Ready, fire


I woke up excited about today. Today was the day that I would get to zero in my M4 and shoot at pop-up targets on an Army qualifying range. Nothing could go wrong. Well, almost nothing.

We bussed out to Range 18 where we would zero out our weapons. First off, everyone shot 18 rounds at three round increments and then made adjustments in between each round.

Sidebar: if you remember my post about “Really Cool Gear,” this was the day we took advantage of it. The Army may not do somethings as efficiently as the other branches, but one thing they got going for them is their uniforms. They design them for comfort and functionality. It felt great to slip into their cold weather uniform and gortex rain suit before stepping into the cold, rainy weather outside. It’s like wearing pajamas yet it keeps you toasty warm and dry at the same time.

Back to the range. After we zeroed in our iron sights, the few of us that had our CCO (red dot taliban-killer sights) then had a chance to sling 30 rounds down range to zero in that sight. Now, what differed here for me is they tell you to keep both eyes open with this sight. For whatever reason it was painfully hard to do that. At my home base, I qualified with one eye closed and did just fine. Here, my eyes kept blurring and losing the red dot on the target.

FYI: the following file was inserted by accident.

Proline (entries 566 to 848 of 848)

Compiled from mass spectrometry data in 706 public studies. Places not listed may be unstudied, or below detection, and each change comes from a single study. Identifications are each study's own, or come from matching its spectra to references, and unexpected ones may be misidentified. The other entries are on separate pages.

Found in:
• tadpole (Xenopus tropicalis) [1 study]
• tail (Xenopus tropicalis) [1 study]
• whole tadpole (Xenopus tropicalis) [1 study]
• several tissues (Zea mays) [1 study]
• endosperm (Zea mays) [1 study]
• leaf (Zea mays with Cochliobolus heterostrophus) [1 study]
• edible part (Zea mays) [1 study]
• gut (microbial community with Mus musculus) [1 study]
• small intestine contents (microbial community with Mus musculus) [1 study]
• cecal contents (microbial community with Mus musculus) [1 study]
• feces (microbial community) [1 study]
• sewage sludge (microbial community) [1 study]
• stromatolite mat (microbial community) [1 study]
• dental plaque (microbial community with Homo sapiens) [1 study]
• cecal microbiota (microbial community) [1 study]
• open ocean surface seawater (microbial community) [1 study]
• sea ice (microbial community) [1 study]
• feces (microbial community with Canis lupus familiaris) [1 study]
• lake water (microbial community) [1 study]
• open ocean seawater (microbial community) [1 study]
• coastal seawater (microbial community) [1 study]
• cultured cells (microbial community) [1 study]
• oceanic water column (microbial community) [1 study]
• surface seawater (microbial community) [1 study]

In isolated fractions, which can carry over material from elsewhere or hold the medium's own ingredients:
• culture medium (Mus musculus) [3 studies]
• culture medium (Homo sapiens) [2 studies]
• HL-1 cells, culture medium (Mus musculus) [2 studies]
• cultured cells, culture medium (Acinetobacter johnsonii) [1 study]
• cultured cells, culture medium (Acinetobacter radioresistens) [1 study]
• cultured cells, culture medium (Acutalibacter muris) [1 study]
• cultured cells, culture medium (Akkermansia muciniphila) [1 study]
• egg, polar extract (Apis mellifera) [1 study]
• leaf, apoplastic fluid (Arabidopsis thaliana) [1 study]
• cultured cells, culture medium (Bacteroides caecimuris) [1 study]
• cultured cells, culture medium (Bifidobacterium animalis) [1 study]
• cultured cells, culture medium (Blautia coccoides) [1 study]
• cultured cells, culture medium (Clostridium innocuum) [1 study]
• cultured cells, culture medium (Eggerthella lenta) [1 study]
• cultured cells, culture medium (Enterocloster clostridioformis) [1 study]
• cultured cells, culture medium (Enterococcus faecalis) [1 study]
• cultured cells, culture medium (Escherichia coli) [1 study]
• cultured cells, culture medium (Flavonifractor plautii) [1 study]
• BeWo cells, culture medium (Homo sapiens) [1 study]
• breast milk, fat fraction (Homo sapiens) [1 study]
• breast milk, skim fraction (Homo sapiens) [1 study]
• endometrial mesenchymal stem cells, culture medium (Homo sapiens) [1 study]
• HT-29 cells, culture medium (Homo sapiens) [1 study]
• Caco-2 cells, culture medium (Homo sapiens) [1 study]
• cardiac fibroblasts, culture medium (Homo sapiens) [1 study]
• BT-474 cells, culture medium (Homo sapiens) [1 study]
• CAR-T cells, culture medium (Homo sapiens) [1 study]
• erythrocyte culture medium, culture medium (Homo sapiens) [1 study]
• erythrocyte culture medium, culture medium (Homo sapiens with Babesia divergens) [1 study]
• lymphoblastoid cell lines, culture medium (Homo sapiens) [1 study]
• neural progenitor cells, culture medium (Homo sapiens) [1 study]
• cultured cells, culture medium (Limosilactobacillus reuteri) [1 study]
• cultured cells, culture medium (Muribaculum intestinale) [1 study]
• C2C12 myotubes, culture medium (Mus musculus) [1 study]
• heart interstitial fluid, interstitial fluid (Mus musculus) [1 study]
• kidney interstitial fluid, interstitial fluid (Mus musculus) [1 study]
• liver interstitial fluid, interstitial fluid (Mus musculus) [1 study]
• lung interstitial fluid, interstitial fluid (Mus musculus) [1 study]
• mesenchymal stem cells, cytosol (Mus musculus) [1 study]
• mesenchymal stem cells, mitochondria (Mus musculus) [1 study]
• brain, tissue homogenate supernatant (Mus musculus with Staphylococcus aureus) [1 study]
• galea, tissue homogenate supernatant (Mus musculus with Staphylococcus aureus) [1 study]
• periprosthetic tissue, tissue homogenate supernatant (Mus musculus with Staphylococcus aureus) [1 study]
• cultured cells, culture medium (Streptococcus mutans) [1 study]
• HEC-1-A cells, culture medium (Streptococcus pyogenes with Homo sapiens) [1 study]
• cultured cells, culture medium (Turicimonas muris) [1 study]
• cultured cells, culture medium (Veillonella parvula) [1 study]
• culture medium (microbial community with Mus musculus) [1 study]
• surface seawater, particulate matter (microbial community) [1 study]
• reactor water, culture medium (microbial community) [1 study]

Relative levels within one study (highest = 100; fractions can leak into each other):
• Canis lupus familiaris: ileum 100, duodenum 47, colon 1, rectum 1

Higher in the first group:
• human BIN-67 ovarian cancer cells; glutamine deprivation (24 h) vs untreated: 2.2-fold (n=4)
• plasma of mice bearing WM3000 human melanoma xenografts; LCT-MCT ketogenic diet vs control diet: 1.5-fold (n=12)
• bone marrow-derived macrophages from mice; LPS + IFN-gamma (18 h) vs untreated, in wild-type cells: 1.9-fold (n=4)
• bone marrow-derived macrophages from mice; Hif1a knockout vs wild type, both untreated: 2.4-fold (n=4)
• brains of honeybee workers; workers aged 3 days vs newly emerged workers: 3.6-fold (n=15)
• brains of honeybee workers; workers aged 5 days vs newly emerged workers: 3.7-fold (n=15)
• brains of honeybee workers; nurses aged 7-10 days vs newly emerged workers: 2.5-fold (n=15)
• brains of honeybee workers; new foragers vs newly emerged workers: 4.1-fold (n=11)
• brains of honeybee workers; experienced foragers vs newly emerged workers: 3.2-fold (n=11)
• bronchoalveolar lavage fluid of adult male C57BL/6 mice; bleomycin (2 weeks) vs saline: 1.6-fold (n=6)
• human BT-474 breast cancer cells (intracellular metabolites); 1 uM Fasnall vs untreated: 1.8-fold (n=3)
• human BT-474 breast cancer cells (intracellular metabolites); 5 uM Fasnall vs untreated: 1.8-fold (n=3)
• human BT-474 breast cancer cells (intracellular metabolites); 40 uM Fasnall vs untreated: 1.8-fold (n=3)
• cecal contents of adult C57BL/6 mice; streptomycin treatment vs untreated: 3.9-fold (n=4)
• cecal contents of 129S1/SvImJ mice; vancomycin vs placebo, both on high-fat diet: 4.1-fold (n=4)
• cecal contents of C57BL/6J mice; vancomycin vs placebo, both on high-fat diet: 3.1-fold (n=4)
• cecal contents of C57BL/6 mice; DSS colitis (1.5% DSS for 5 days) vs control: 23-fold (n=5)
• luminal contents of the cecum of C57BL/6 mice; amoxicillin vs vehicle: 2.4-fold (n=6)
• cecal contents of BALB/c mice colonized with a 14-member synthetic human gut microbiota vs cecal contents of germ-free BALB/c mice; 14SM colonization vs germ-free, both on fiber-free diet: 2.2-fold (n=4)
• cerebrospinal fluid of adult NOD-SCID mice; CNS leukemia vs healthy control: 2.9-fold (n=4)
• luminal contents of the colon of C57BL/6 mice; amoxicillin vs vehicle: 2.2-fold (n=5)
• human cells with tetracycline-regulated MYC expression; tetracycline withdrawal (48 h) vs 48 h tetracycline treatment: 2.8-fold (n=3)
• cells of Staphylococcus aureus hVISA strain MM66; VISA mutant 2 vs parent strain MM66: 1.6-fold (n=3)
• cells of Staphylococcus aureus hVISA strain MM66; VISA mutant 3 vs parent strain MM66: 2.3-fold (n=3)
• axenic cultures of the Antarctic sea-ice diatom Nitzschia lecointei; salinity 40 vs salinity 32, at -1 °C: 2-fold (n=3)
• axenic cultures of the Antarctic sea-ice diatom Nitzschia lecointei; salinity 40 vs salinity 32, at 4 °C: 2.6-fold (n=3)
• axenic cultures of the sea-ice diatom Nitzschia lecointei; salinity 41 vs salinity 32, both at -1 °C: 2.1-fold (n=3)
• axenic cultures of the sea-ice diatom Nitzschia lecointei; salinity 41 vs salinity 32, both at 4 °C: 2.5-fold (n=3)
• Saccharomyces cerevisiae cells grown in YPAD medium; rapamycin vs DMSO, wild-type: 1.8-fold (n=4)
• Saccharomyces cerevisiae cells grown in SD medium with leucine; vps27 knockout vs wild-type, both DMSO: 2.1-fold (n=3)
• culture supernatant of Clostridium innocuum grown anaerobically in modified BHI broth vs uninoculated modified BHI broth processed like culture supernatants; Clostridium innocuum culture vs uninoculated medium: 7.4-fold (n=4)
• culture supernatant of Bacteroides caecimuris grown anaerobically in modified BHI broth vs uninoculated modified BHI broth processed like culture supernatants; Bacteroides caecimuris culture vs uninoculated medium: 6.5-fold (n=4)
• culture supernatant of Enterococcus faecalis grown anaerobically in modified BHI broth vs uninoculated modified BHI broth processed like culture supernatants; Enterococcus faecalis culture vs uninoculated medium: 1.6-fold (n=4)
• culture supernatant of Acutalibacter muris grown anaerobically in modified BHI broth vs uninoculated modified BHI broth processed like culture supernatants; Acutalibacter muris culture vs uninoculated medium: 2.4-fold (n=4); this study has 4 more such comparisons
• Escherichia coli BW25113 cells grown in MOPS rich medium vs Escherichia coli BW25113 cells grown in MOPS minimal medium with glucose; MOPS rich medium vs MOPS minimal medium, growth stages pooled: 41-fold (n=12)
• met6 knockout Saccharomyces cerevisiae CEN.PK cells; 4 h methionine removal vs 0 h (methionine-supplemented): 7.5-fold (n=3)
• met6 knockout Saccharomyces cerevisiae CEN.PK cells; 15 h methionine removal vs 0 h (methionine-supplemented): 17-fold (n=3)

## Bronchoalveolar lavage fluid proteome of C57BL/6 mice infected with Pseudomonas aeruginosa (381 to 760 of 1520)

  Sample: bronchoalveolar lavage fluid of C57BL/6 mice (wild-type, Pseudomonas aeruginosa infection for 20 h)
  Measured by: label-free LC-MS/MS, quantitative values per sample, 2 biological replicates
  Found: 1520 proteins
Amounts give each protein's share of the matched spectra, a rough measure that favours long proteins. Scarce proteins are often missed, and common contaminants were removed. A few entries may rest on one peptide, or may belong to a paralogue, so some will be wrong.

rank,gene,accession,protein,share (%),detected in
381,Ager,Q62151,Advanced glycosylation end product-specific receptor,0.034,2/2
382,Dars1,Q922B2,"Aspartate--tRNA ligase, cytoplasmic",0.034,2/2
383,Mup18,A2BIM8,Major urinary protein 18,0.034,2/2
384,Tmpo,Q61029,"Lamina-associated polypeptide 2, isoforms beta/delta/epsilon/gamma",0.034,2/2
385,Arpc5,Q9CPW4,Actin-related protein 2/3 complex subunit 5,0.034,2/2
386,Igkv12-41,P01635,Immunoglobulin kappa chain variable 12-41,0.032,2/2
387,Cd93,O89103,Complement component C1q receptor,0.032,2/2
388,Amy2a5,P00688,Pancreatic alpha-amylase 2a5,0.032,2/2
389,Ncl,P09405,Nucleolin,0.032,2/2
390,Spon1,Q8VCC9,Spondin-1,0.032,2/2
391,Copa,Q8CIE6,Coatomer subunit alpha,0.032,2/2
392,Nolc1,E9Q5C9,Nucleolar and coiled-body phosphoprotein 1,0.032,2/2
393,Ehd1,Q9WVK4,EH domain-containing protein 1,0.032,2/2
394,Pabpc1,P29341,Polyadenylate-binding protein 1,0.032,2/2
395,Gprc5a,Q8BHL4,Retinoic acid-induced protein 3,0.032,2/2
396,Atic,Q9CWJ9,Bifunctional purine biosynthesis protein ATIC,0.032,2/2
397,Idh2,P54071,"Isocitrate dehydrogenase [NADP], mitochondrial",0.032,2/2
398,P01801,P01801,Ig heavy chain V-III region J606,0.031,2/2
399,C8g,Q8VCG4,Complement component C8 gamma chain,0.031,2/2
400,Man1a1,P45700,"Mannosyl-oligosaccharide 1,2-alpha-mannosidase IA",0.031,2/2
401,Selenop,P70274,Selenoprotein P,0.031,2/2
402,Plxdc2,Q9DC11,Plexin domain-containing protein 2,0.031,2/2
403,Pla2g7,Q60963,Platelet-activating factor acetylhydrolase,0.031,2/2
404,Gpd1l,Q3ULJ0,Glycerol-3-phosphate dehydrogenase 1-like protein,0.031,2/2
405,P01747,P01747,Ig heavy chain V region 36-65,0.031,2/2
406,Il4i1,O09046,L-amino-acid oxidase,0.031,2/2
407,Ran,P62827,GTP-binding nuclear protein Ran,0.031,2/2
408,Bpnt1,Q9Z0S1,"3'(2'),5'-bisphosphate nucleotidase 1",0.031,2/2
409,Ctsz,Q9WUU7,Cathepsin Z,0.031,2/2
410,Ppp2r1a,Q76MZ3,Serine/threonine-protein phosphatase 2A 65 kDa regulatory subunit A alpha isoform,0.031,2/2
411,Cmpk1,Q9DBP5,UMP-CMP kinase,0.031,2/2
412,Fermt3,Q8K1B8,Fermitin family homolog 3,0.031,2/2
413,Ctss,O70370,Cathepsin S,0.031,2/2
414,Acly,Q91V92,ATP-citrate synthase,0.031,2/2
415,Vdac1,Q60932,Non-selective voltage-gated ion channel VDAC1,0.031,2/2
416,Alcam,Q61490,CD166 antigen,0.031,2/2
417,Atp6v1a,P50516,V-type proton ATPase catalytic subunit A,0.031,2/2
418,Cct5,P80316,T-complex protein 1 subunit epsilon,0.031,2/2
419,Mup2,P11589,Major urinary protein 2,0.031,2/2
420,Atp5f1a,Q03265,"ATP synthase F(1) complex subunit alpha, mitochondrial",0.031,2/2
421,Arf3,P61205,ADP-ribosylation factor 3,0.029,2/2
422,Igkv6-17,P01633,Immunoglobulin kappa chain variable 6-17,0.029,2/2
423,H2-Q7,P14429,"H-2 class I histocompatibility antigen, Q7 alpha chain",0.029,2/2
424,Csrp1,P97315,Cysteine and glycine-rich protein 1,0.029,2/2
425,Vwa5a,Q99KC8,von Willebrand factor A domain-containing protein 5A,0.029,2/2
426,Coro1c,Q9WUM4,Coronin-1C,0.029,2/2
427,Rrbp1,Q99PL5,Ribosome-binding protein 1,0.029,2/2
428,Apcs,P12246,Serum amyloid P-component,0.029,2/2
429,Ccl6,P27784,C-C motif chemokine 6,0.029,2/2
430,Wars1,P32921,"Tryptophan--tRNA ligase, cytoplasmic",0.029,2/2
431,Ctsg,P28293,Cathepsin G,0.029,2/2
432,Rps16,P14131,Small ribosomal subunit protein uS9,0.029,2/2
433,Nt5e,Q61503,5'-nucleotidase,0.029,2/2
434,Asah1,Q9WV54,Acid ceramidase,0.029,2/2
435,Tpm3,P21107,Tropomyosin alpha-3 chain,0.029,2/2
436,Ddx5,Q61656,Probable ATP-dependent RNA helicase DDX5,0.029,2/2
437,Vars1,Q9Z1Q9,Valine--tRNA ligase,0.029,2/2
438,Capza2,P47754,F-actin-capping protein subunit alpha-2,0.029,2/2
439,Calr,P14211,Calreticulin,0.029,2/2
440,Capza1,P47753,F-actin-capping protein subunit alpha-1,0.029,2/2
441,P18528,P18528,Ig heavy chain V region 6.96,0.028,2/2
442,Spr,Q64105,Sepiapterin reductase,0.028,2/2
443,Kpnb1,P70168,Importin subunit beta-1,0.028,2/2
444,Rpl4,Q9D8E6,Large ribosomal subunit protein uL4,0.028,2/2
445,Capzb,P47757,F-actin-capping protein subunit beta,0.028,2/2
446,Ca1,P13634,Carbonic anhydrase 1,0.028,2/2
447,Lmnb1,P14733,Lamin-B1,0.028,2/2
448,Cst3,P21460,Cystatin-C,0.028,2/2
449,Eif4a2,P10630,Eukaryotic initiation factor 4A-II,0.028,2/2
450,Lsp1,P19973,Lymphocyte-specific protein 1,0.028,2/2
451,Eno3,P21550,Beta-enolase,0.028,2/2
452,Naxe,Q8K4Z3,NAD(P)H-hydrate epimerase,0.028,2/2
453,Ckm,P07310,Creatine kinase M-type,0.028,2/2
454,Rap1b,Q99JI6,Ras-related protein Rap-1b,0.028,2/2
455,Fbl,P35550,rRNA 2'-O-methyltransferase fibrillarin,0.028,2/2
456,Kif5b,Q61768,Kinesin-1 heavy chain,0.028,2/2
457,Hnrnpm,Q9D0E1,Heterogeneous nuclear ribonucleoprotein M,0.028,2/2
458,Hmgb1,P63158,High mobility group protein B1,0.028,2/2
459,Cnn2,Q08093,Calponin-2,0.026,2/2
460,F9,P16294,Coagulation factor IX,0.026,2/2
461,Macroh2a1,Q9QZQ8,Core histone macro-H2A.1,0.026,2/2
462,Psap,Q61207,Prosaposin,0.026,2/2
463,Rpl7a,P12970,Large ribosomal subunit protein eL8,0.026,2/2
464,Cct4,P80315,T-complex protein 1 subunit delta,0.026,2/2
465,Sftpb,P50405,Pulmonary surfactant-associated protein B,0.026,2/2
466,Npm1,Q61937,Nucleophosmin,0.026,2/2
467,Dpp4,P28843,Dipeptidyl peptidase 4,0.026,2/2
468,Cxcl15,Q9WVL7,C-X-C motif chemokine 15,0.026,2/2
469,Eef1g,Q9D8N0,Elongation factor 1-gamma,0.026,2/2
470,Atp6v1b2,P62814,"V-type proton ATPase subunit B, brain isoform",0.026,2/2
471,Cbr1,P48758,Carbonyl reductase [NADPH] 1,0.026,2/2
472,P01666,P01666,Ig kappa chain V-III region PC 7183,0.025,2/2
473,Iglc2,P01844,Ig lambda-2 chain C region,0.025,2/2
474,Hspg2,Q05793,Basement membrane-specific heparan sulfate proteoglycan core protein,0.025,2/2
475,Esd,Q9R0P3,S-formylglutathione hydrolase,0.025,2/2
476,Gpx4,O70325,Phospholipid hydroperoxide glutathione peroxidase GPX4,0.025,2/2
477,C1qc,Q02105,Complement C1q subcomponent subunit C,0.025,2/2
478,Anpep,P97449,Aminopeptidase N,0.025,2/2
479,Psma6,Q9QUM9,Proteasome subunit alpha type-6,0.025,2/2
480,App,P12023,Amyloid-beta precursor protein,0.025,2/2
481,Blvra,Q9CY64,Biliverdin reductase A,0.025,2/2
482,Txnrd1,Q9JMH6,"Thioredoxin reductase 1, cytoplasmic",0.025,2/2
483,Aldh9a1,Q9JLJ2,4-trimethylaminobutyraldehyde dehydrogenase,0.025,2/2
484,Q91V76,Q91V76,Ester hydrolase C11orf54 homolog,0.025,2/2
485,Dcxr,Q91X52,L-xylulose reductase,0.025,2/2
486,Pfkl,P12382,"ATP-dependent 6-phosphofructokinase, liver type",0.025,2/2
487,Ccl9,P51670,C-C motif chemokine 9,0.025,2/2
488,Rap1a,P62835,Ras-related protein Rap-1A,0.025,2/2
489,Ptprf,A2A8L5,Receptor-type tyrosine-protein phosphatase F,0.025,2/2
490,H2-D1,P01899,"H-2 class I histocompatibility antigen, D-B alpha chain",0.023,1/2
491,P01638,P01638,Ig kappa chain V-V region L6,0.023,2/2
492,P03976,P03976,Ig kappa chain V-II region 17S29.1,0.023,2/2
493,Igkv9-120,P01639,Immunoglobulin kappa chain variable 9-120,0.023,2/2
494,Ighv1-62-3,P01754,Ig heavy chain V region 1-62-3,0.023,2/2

However, I still managed to zero in fairly quickly. (I should have went with my gut and zeroed in with my non-dominant eye closed). Once I got to the qualifying range, I had a terrible time keeping that dot on the pop-up targets. I won’t mention my score here, but let’s just say I would be heading back for remedial training if they were keeping track. All-in-all, the ranges here are unbelievable. They have ever scenario played out to simulate combat downrange. That is another great thing about the Army. They, for the most part, train you for what to expect and then some. Hoah.

Tomorrow we begin a Land Navigation course, but typical with any new training we can expect death by powerpoint first off before actually getting to navigate our way through the woods. So far, time has gone by pretty quick. I can’t believe that in about three weeks I’ll be boarding a plane to head downrange to Afghanistan. Hopefully I won’t be needing to use any of the information I learned here. The good thing is, if I need it, watch out! I’ll be a trained combat killer.

Lastly, if you have any stories or related combat training tips or snipits of information you’d like to share, drop a comment my way and I’ll see about posting it. Also, if you’ve deployed, feel free to comment on what helped get you through your deployment and how it could benefit other military members heading downrange.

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